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(Detroit Free Press)   Parents are breaking the age rule to sign their kids up to Facebook. What could possibly go wrong?   (freep.com) divider line 171
    More: Interesting, age of majority, marketing executives, adolescence, academic journal, communication studies, Facebook, Kira Kurka  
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14561 clicks; posted to Main » on 08 Jan 2012 at 12:39 PM (2 years ago)   |  Favorite    |   share:  Share on Twitter share via Email Share on Facebook   more»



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2012-01-08 10:12:46 AM
I think I found a pic of submitty:

clarksvillewtf.com
 
ZAZ [TotalFark]
2012-01-08 10:24:17 AM
Unintended consequences. Reminds me of the time Flickr banned Germans from looking at NSFW photos because Yahoo's age verification did not meet German standards. The "for the children" law mainly affected adults.
 
2012-01-08 11:13:31 AM
Kids will use facebook. The trick it to just pay attention to what they're doing. We have a 10 yr old that uses facebook, but the computer is in the kitchen so that we can see who she's posting with. It's all just people in the family - cousins, aunts, uncles, grandparents, etc.
 
2012-01-08 11:21:59 AM
So, a woman who's job involves explaining how to use Facebook properly has just given a newspaper interview in which she freely admits to violating their Terms of Service.

This is sure to end well for her.
 
2012-01-08 11:43:42 AM

DammitIForgotMyLogin: So, a woman who's job involves explaining how to use Facebook properly has just given a newspaper interview in which she freely admits to violating their Terms of Service.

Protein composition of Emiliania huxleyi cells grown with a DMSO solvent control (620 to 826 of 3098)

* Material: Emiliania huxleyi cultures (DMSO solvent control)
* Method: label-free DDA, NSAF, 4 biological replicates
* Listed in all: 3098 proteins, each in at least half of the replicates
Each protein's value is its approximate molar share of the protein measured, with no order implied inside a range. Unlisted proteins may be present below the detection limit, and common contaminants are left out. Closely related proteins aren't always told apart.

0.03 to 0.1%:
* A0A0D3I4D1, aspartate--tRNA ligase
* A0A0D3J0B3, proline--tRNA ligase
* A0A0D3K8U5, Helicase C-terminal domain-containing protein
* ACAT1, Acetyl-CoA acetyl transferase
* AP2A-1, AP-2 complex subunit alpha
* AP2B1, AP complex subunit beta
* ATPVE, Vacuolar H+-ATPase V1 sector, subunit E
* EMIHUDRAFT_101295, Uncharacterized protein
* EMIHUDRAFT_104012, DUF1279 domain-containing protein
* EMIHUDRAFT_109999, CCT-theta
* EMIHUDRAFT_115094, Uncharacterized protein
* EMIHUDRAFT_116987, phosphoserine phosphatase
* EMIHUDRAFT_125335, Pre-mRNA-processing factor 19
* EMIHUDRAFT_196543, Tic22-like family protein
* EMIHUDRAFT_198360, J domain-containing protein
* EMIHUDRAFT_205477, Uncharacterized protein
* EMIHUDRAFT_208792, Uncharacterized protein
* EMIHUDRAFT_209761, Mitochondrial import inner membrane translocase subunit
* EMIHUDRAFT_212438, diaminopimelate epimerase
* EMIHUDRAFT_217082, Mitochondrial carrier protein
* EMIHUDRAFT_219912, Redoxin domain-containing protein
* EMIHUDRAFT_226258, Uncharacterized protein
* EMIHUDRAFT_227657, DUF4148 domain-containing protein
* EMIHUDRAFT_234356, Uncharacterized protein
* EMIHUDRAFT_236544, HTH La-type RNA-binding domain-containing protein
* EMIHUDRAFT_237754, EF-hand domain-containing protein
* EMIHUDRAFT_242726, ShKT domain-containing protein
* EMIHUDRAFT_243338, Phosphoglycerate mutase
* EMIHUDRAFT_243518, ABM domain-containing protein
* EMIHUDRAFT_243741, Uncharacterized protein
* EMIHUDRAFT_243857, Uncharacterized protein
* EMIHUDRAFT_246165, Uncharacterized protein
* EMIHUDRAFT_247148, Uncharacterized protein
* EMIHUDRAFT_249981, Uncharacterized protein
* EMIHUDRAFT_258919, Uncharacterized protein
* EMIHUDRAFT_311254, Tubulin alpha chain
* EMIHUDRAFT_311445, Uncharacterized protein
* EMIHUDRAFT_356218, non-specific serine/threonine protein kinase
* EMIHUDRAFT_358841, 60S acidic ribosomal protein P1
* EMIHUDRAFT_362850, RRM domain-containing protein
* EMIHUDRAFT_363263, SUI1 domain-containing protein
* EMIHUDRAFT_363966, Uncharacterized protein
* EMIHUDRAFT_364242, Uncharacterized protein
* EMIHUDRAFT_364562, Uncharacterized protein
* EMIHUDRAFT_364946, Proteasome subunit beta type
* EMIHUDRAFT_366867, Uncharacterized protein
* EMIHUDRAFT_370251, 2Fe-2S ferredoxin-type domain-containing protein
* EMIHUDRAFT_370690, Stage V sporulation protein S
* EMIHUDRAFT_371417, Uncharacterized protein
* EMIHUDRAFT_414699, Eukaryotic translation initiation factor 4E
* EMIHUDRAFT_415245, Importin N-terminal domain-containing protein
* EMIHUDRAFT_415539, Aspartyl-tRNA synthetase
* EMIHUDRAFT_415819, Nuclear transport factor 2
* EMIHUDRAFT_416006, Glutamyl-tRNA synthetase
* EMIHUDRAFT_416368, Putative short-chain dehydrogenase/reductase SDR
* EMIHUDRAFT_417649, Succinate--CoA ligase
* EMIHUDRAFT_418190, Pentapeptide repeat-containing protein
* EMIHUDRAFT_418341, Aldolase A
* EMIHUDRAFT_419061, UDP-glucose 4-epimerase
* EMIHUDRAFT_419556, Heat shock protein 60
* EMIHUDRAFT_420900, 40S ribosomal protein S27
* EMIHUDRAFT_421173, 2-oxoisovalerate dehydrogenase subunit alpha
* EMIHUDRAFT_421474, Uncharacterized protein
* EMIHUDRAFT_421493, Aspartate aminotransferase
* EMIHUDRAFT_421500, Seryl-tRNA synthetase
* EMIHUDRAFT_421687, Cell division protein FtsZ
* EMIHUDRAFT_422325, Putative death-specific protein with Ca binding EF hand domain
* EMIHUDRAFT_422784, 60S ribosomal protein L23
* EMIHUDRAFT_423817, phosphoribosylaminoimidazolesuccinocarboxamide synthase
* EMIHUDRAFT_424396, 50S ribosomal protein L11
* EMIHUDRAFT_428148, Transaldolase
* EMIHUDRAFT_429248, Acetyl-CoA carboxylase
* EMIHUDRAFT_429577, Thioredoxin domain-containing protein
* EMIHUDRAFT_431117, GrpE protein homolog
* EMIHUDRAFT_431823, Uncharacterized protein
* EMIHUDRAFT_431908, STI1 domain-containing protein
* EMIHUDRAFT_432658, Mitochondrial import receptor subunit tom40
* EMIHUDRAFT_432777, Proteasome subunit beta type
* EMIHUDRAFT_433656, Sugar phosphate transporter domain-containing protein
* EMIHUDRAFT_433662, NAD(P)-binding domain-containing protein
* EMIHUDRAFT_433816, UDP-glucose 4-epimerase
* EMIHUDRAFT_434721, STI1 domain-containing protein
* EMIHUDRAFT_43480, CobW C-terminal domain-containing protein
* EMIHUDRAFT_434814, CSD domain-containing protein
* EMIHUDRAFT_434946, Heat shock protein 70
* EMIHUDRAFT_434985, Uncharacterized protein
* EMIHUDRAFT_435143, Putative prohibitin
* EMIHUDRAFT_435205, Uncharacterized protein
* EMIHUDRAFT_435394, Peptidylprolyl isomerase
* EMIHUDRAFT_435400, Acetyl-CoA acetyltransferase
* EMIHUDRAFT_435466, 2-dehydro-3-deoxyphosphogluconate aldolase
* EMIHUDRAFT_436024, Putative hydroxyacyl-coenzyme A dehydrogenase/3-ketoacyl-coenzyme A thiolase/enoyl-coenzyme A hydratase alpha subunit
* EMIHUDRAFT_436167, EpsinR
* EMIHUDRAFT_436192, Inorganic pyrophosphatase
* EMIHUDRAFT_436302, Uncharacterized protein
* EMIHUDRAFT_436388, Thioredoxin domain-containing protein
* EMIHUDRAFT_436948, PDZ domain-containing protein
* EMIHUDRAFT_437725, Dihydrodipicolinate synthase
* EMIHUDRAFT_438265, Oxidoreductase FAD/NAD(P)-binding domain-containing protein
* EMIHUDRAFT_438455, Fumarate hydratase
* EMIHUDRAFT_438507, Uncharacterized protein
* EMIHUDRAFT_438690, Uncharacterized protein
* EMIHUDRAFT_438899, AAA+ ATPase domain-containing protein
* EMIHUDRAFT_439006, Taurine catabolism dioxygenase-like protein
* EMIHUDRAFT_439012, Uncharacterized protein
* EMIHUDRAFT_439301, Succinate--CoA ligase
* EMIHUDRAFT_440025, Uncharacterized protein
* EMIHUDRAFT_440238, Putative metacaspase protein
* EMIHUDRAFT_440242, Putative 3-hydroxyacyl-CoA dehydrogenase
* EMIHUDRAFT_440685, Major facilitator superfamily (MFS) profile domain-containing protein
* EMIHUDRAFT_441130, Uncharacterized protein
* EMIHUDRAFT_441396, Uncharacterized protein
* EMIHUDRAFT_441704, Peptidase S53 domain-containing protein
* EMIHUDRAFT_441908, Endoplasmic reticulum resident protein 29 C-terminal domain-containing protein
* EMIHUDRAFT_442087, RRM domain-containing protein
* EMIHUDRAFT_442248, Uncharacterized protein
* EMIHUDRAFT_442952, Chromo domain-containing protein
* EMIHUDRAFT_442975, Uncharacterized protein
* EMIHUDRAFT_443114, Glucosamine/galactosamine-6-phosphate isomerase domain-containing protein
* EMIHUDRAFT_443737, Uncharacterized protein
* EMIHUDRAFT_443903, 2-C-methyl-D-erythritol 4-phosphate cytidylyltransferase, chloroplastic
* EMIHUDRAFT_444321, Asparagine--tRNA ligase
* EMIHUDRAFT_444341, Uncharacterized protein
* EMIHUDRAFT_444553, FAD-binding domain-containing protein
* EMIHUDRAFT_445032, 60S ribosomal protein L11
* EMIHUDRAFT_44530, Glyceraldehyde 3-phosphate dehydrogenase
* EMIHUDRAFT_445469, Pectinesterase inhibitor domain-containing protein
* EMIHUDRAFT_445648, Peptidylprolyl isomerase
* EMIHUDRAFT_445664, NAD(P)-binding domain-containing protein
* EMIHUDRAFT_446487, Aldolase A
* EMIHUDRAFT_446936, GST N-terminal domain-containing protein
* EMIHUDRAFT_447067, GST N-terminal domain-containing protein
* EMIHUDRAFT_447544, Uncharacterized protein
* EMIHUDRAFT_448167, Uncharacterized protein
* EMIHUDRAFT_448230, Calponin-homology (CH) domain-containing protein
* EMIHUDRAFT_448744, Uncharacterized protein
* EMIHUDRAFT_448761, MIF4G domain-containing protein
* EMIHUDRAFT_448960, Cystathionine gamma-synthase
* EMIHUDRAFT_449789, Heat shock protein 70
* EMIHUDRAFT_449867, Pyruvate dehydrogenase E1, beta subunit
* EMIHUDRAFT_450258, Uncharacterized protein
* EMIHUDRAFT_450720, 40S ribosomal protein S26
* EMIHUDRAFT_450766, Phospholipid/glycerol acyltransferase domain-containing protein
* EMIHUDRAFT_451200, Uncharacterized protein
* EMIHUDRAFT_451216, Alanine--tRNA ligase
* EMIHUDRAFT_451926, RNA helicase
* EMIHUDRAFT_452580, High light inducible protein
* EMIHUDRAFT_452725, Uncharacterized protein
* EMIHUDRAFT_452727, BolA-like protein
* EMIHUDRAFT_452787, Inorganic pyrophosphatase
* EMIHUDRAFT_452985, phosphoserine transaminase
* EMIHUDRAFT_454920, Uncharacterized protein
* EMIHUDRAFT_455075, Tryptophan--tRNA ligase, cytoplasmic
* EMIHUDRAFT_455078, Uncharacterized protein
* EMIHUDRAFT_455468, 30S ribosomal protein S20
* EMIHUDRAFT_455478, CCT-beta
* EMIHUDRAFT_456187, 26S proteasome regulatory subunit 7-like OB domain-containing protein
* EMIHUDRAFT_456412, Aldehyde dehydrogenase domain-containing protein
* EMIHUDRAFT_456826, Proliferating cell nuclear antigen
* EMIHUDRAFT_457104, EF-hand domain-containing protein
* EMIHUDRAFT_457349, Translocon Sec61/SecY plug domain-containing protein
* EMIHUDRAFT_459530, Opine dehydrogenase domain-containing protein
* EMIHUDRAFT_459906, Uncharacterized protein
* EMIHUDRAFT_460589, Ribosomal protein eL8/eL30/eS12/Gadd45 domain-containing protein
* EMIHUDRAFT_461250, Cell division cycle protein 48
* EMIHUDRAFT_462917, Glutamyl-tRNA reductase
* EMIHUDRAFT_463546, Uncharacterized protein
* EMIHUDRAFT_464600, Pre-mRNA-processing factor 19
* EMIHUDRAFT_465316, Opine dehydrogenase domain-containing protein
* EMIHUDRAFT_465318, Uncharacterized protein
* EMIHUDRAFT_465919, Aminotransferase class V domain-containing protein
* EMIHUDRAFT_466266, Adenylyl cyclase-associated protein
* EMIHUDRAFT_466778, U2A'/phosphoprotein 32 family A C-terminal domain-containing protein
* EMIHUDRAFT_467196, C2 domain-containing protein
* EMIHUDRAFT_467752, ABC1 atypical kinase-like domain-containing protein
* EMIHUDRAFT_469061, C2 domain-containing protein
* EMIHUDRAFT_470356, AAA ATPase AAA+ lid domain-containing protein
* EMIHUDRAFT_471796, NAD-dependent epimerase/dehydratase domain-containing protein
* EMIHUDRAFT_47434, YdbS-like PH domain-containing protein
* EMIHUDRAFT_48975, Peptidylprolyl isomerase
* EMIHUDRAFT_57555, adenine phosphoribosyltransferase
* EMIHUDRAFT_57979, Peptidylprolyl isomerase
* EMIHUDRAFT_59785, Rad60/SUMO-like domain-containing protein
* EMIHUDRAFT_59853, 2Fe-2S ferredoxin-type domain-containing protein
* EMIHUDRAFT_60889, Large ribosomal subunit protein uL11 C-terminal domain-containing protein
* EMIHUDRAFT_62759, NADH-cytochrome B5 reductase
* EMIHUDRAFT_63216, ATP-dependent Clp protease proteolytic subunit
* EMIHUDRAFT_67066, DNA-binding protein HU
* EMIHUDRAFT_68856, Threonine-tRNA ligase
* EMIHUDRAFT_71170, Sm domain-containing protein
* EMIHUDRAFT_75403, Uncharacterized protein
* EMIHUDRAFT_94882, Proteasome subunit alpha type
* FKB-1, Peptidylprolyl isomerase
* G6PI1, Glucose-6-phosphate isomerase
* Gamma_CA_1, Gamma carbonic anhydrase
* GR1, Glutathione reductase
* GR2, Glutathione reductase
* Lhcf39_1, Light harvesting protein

This is sure to end well for her.


Or it could turn into a PR nightmare for Facebook, depending on how asshatty they act.
 
2012-01-08 11:51:39 AM

CrispFlows: DammitIForgotMyLogin: So, a woman who's job involves explaining how to use Facebook properly has just given a newspaper interview in which she freely admits to violating their Terms of Service.

This is sure to end well for her.

Or it could turn into a PR nightmare for Facebook, depending on how asshatty they act.


"She knowingly broke our terms of service in a way which could have opened us up to federal prosecution. So we cancelled her account"

Hard to see how she'd spin that.
 
2012-01-08 12:08:56 PM
It's common. My godson's 11 and his account is linked only to family or friends. His parents and I are constantly checking out what he does (what an 11 year old says to be cool can be hilarious! He listed his job as "Canadian Cavalry") and even deleting quotes and blocking sites. Allowing a kid computer access with supervision is important to their learning skills and computer literacy. Facebook is a big part of that learning curve, so just be a parent and watch the kids.
 
2012-01-08 12:19:41 PM

olddeegee: and his account is linked only to family or friends.


Wait, isn't this the point of Facebook?
 
2012-01-08 12:40:41 PM

ZAZ: Unintended consequences. Reminds me of the time Flickr banned Germans from looking at NSFW photos because Yahoo's age verification did not meet German standards. The "for the children" law mainly affected adults.


Facebook profile...

upload.wikimedia.org
Location: Attic
 
2012-01-08 12:45:09 PM
On the plus side, Truth or Dare has pretty much died...
 
2012-01-08 12:46:21 PM
FTFA:

"I know the importance of Facebook."

wow
 
2012-01-08 12:46:21 PM
It's not the internet's fault. It's the fault of lousy or even indifferent parenting
 
2012-01-08 12:46:50 PM
I feel sorry for kids today. When I was growing up, most parents didn't know a thing about computers or the internet (at least, mine certainly didn't). I had total free reign and they never even thought to question it.
 
2012-01-08 12:46:57 PM
If I had an eleven year old I would make sure that all of their internet activity was monitored, especially facebook. But, the most important rule for having a facebook account would be no duckface pictures.
 
2012-01-08 12:49:18 PM
"Compared to some of the other things out there, it's fairly innocent. The adult stuff is supposedly blocked," she said. "I know the importance of Facebook."


Oh yeah, its SO important. What will snowflake do without a mindless page of babbling and lies to impress her friends with... friends she's never met...? Where would she post her "I'm not 10, I'm 17" lingerie pics in order to pick up guys?

Good mommy....teach her whats really important....
 
2012-01-08 12:50:52 PM

CrispFlows: I think I found a pic of submitty:

[clarksvillewtf.com image 580x480]


Somebody is:

encrypted-tbn1.google.com
 
2012-01-08 12:51:07 PM